Restaurant Reviews for Italy


Italy has some fine restaurants, though also its fair share of dreadful tourist traps.  The cuisine is regional, so generalisations are difficult.  I have not explored Italy as much as I would like, so the notes below are somewhat sketchy.  So many restaurants, so little time…. 


Florence is beautiful, though the gallery you want to see is likely to be closed whenever you visit, and some of the bars and restaurants are surprisingly basic (one had an African style hole in the ground toilet).  The one famous restaurant, Enoteca Pinchiorri, was perhaps the worst 3 Michelin star restaurant in the world when I visited, and even Michelin eventually had the decency to drop it to two stars, if only for a time.  It is absurdly expensive and couldn’t even serve decent ice cream on my visit.  In a truly Italian touch, a couple of Mafiosi walked in and demanded their regular table, at which happened to be sitting comedian Steve Martin in the middle of his meal.  He was very politely asked to move tables, and presumably understood the situation as he complied without complaint. 


Rome is stunning, with remarkable architecture but sadly not much in the way of decent restaurants (a sprinkling of one star places are the best the capital can manage, about the same as the number of Italian one star places as London).  Milan fares better for food, a fairly ordinary city though with one elegant shopping area. Venice is beautiful but hideously expensive.  A distinctly modest meal at the famous Harry’s Bar will set you back over £100 each, while the best place, Osteria da Fiori (the only restaurant with a Michelin star in Venice), is also at the £100 a head level for very modest seafood.  The worst pizza I have eaten in my life was in Venice, a place recommended by the concierge of the Cipriani hotel.  A little jaunt on a gondola will set you back £70 or more, and getting about by water taxi quickly adds up, though the public water buses are more reasonable.  Of course you should go to Venice for its beauty, but that odd noise you hear is not the water lapping along the canal bank, it a giant sucking sound coming from your wallet.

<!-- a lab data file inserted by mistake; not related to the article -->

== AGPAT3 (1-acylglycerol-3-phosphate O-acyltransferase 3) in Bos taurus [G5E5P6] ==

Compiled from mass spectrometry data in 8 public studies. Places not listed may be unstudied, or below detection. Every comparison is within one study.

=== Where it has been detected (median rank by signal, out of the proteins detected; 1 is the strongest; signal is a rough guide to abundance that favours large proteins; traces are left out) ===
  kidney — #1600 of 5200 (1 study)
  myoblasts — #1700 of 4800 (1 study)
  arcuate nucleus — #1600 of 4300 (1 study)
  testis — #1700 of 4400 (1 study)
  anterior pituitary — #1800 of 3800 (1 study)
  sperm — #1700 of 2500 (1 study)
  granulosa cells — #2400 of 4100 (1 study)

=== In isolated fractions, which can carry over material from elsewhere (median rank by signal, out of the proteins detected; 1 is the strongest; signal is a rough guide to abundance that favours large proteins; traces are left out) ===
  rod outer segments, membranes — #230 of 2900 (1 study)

You can get truly ripped off staying at certain famous hotels in Italy; I certainly have been: See : Hotels


Da Pescatore  

Address:           Cannetto sull’Oglio 48013, 80 miles east of Milan

Telephone:        +39 0 376 723 001